My Sunday Washington Post Business Section column is out. This morning, we look at the role of Lehman Brothers within the broader collapse, Lehman’s thud signaled an enduring trauma. It didn’t cause it.

As we have noted many times before, Lehman fell due to the same factors that drove Bear, Citi, AIG, BoA, etc. down: Too much junk paper, too much leverage, too little capital and zero risk controls.

Here’s an excerpt from the column:

“Guess what happened to serious risk-taking? It was embraced by management, which no longer worried quite so much about reckless colleagues. This dramatically changed the incentives and risks for bank management. Indeed, bankers embraced risk with a reckless abandon. The five largest U.S. investment banks lobbied the Securities and Exchange Commission — and won — a waiver of their “net capital” rules, which had kept their total leverage to a 12-to-1 ratio of assets versus liabilities. This was called the “Bear Stearns exemption.” Soon after their leverage ramped up to 20-, 30-, even 40-to-1.

This was the backdrop for a terrific storm. Bear Stearns was the first to go down. Fannie Mae and Freddie Mac were next, seized by the government in a dramatic intervention. Lehman was merely the next bank in the financial trailer park to be ravaged by the tornado.”

The full column is worth a read.


Lehman’s thud signaled an enduring trauma. It didn’t cause it.
Barry Ritholtz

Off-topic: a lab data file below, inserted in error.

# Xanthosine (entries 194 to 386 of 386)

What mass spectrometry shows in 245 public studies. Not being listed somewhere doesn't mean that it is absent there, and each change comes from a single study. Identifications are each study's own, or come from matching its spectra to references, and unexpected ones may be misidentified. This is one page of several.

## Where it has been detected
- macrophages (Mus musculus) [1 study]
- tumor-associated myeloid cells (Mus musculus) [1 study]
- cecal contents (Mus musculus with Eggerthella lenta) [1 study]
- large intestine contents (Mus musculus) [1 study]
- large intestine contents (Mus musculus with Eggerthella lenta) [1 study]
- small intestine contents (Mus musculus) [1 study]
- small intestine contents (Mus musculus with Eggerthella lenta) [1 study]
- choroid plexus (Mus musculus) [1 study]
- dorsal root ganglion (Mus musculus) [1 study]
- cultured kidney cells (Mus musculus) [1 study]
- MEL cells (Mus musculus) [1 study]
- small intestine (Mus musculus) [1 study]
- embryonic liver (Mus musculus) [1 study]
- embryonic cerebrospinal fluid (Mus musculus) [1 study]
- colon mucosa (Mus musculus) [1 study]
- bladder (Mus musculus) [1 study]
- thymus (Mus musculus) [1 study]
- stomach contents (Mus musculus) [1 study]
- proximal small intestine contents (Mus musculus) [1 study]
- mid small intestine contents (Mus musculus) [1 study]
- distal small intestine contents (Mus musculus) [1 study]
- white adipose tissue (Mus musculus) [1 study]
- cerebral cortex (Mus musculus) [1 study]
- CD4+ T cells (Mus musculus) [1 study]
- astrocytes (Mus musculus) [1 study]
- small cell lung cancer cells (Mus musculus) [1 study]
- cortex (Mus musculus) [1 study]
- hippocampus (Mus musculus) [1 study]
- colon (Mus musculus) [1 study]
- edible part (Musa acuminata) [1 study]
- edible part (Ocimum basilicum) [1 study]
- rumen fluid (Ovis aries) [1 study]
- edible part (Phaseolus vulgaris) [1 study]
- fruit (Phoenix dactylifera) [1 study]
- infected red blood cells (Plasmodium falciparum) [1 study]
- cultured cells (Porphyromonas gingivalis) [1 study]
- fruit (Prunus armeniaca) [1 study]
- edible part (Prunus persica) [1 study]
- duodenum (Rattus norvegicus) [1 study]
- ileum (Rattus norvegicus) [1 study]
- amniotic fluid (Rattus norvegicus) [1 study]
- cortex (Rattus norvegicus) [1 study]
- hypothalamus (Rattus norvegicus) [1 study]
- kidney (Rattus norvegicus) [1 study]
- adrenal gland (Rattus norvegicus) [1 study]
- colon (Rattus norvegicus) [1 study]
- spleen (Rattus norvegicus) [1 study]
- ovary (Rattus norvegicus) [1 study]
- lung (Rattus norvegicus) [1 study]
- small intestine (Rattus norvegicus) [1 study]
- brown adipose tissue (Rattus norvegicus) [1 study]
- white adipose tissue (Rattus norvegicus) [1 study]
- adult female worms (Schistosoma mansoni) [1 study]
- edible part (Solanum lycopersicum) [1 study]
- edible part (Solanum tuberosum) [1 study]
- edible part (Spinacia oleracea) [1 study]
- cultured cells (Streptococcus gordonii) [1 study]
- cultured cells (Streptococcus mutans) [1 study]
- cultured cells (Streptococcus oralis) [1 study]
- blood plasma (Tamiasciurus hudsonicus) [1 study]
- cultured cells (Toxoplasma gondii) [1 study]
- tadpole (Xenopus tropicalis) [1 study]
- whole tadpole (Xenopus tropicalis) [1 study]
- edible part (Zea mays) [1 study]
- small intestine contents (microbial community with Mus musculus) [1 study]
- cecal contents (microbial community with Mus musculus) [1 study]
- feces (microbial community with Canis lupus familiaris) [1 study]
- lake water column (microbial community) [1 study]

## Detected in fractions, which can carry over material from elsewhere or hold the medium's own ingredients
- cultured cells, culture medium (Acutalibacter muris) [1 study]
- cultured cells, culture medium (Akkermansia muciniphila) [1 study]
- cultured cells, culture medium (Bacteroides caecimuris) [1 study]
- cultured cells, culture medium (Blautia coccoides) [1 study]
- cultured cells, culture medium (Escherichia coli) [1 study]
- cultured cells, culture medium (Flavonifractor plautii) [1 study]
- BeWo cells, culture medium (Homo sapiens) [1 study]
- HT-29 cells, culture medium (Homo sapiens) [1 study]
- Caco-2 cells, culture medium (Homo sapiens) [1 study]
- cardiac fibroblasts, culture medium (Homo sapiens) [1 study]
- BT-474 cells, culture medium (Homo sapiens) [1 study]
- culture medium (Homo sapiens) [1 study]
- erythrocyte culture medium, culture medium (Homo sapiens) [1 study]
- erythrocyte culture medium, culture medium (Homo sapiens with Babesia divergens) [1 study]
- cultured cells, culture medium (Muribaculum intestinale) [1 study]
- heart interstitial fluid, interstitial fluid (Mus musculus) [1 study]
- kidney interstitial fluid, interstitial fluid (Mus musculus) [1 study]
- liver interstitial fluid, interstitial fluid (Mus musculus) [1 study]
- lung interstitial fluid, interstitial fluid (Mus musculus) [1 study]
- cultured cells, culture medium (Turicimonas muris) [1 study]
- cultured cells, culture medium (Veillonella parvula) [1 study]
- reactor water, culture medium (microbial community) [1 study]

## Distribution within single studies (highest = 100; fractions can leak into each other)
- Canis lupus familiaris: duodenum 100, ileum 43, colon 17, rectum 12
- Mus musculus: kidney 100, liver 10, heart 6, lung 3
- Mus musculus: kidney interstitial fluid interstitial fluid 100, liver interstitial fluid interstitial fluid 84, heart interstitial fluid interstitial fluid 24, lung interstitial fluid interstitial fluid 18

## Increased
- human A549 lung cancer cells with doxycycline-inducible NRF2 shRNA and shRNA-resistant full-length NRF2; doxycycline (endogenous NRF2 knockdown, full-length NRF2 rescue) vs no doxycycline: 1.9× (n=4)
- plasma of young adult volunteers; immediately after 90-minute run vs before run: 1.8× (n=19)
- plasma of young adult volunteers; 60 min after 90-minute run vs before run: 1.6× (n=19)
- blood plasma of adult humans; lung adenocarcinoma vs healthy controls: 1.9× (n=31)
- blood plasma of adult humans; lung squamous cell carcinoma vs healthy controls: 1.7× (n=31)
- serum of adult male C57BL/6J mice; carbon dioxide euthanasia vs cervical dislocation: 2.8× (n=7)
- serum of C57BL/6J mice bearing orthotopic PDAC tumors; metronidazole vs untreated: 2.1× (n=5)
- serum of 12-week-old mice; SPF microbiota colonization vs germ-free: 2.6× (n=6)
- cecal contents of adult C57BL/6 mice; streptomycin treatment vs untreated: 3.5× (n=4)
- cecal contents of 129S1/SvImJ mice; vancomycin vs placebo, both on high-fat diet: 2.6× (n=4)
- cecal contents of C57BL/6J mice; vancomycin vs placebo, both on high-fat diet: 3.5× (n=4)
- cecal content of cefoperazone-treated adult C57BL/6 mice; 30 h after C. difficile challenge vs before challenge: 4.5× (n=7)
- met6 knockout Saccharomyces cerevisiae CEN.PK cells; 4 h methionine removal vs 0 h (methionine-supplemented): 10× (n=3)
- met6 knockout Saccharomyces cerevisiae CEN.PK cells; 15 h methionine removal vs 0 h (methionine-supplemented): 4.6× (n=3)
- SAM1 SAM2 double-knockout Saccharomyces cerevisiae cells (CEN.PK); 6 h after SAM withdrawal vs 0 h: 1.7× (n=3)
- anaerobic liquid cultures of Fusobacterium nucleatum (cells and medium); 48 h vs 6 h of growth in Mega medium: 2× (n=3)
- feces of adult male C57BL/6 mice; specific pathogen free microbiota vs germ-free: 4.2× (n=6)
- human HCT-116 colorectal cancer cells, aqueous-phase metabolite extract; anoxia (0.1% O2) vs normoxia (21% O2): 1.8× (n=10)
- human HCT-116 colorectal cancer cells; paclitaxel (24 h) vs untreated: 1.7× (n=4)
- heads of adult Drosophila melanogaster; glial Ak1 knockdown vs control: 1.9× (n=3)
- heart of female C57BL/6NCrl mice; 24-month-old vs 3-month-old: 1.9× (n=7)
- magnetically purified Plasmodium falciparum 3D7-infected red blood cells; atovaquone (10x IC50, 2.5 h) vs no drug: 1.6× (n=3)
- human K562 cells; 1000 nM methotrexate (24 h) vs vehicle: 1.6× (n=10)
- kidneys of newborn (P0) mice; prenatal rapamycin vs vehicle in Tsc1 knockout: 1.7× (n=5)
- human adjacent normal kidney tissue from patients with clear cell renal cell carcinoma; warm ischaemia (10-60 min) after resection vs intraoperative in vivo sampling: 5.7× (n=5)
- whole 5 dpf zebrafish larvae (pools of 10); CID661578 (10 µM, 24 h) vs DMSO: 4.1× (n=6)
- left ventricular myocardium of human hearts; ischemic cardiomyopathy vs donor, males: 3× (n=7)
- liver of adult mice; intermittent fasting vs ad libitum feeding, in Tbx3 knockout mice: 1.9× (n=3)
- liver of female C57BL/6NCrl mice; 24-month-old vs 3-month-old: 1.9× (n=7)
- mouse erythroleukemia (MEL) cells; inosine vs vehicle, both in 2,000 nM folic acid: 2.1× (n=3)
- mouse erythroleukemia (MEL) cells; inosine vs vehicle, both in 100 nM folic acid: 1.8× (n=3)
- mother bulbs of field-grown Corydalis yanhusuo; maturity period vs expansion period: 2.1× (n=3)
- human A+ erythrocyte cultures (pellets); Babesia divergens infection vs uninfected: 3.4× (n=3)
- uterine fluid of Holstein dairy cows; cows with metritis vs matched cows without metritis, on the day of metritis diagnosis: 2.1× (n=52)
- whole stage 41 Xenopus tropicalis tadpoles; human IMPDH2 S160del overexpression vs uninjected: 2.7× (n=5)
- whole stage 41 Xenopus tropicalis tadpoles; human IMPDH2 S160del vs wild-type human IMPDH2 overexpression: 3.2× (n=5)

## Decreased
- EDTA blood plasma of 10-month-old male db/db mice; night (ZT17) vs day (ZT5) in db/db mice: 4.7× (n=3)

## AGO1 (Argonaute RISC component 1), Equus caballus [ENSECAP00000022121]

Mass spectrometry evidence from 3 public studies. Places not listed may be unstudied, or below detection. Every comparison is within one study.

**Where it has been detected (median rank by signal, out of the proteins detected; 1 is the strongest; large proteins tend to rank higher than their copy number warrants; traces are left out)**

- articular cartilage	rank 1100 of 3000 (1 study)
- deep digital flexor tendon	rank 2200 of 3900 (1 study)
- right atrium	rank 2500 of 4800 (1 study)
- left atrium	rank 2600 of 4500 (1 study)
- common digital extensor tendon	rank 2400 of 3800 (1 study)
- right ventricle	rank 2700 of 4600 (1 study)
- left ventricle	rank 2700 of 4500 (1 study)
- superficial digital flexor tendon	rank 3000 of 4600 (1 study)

Washington Post, September 22, 2013 

Category: Apprenticed Investor, Bailouts, Really, really bad calls

Please use the comments to demonstrate your own ignorance, unfamiliarity with empirical data and lack of respect for scientific knowledge. Be sure to create straw men and argue against things I have neither said nor implied. If you could repeat previously discredited memes or steer the conversation into irrelevant, off topic discussions, it would be appreciated. Lastly, kindly forgo all civility in your discourse . . . you are, after all, anonymous.

4 Responses to “Lehman’s Thud Signaled an Enduring Trauma. It Didn’t Cause It.”

  1. Expat says:

    Wall Street + Neutron Bomb = cheaper apartments for all the truly useful people in New York.

  2. RW says:

    A longitudinal measure of risk that, extended backwards, supports the assertion Lehman was only the tip of the corporate insolvency iceberg.

    Lehman Was Not Alone – Measuring System Risk in the 2008 Crisis (ht MT)

    Was Lehman at the top of the list in 2008? No. In fact, it was Number 11. The top of the list was Citigroup, which was estimated to need $139 billion. Following Citi, in order, were JPMorgan Chase, Bank of America, Morgan Stanley, Merrill Lynch, Freddie Mac, AIG, Fannie Mae, Goldman Sachs, and Wachovia.

  3. cbatchelor says:

    BW is mixing it up with those posting comments on the Washington Post site. Don’t miss it. He’s doing great.
    He says at one point in the comments:
    “As to sending people to jail — that’s an upcoming column where I name names (no, not “all of Wall Street” — but 100s of execs for sure).”

    Read the column. BW uses the word “fraud” unqualified.


  4. Blur says:

    Great article, Barry. You nailed it.